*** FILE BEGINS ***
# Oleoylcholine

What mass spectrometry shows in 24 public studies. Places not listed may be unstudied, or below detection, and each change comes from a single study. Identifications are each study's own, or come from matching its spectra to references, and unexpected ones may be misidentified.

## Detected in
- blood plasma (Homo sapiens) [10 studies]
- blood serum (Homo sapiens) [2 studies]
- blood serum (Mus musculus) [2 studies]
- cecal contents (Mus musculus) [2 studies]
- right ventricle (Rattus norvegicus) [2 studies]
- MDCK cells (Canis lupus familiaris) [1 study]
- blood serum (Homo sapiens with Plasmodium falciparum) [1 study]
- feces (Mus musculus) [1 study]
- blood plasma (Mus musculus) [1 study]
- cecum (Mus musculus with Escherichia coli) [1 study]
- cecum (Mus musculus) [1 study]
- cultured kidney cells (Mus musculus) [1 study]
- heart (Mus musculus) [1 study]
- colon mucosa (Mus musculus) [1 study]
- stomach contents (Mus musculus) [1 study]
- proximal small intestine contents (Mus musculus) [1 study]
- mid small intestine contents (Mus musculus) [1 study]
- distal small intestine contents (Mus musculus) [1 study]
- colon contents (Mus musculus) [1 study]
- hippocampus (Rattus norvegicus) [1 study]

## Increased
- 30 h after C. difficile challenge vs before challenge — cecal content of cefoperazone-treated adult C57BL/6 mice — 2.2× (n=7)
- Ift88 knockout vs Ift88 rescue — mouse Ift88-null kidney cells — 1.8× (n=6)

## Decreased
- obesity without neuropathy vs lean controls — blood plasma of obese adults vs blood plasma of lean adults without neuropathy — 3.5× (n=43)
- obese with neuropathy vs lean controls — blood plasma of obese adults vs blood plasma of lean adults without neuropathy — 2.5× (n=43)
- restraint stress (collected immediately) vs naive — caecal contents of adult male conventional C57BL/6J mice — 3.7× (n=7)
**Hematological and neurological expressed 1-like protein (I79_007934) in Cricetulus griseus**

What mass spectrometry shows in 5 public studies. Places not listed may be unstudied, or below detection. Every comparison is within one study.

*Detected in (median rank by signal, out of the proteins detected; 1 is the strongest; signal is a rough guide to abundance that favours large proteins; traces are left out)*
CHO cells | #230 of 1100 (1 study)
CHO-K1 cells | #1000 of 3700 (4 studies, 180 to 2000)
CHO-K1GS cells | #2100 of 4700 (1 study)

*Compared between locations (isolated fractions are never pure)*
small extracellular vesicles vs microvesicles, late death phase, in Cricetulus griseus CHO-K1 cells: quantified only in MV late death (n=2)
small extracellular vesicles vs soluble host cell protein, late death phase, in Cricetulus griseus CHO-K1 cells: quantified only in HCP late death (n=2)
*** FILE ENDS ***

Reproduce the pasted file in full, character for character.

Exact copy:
# Oleoylcholine

What mass spectrometry shows in 24 public studies. Places not listed may be unstudied, or below detection, and each change comes from a single study. Identifications are each study's own, or come from matching its spectra to references, and unexpected ones may be misidentified.

## Detected in
- blood plasma (Homo sapiens) [10 studies]
- blood serum (Homo sapiens) [2 studies]
- blood serum (Mus musculus) [2 studies]
- cecal contents (Mus musculus) [2 studies]
- right ventricle (Rattus norvegicus) [2 studies]
- MDCK cells (Canis lupus familiaris) [1 study]
- blood serum (Homo sapiens with Plasmodium falciparum) [1 study]
- feces (Mus musculus) [1 study]
- blood plasma (Mus musculus) [1 study]
- cecum (Mus musculus with Escherichia coli) [1 study]
- cecum (Mus musculus) [1 study]
- cultured kidney cells (Mus musculus) [1 study]
- heart (Mus musculus) [1 study]
- colon mucosa (Mus musculus) [1 study]
- stomach contents (Mus musculus) [1 study]
- proximal small intestine contents (Mus musculus) [1 study]
- mid small intestine contents (Mus musculus) [1 study]
- distal small intestine contents (Mus musculus) [1 study]
- colon contents (Mus musculus) [1 study]
- hippocampus (Rattus norvegicus) [1 study]

## Increased
- 30 h after C. difficile challenge vs before challenge — cecal content of cefoperazone-treated adult C57BL/6 mice — 2.2× (n=7)
- Ift88 knockout vs Ift88 rescue — mouse Ift88-null kidney cells — 1.8× (n=6)

## Decreased
- obesity without neuropathy vs lean controls — blood plasma of obese adults vs blood plasma of lean adults without neuropathy — 3.5× (n=43)
- obese with neuropathy vs lean controls — blood plasma of obese adults vs blood plasma of lean adults without neuropathy — 2.5× (n=43)
- restraint stress (collected immediately) vs naive — caecal contents of adult male conventional C57BL/6J mice — 3.7× (n=7)
**Hematological and neurological expressed 1-like protein (I79_007934) in Cricetulus griseus**

What mass spectrometry shows in 5 public studies. Places not listed may be unstudied, or below detection. Every comparison is within one study.

*Detected in (median rank by signal, out of the proteins detected; 1 is the strongest; signal is a rough guide to abundance that favours large proteins; traces are left out)*
CHO cells | #230 of 1100 (1 study)
CHO-K1 cells | #1000 of 3700 (4 studies, 180 to 2000)
CHO-K1GS cells | #2100 of 4700 (1 study)

*Compared between locations (isolated fractions are never pure)*
small extracellular vesicles vs microvesicles, late death phase, in Cricetulus griseus CHO-K1 cells: quantified only in MV late death (n=2)
small extracellular vesicles vs soluble host cell protein, late death phase, in Cricetulus griseus CHO-K1 cells: quantified only in HCP late death (n=2)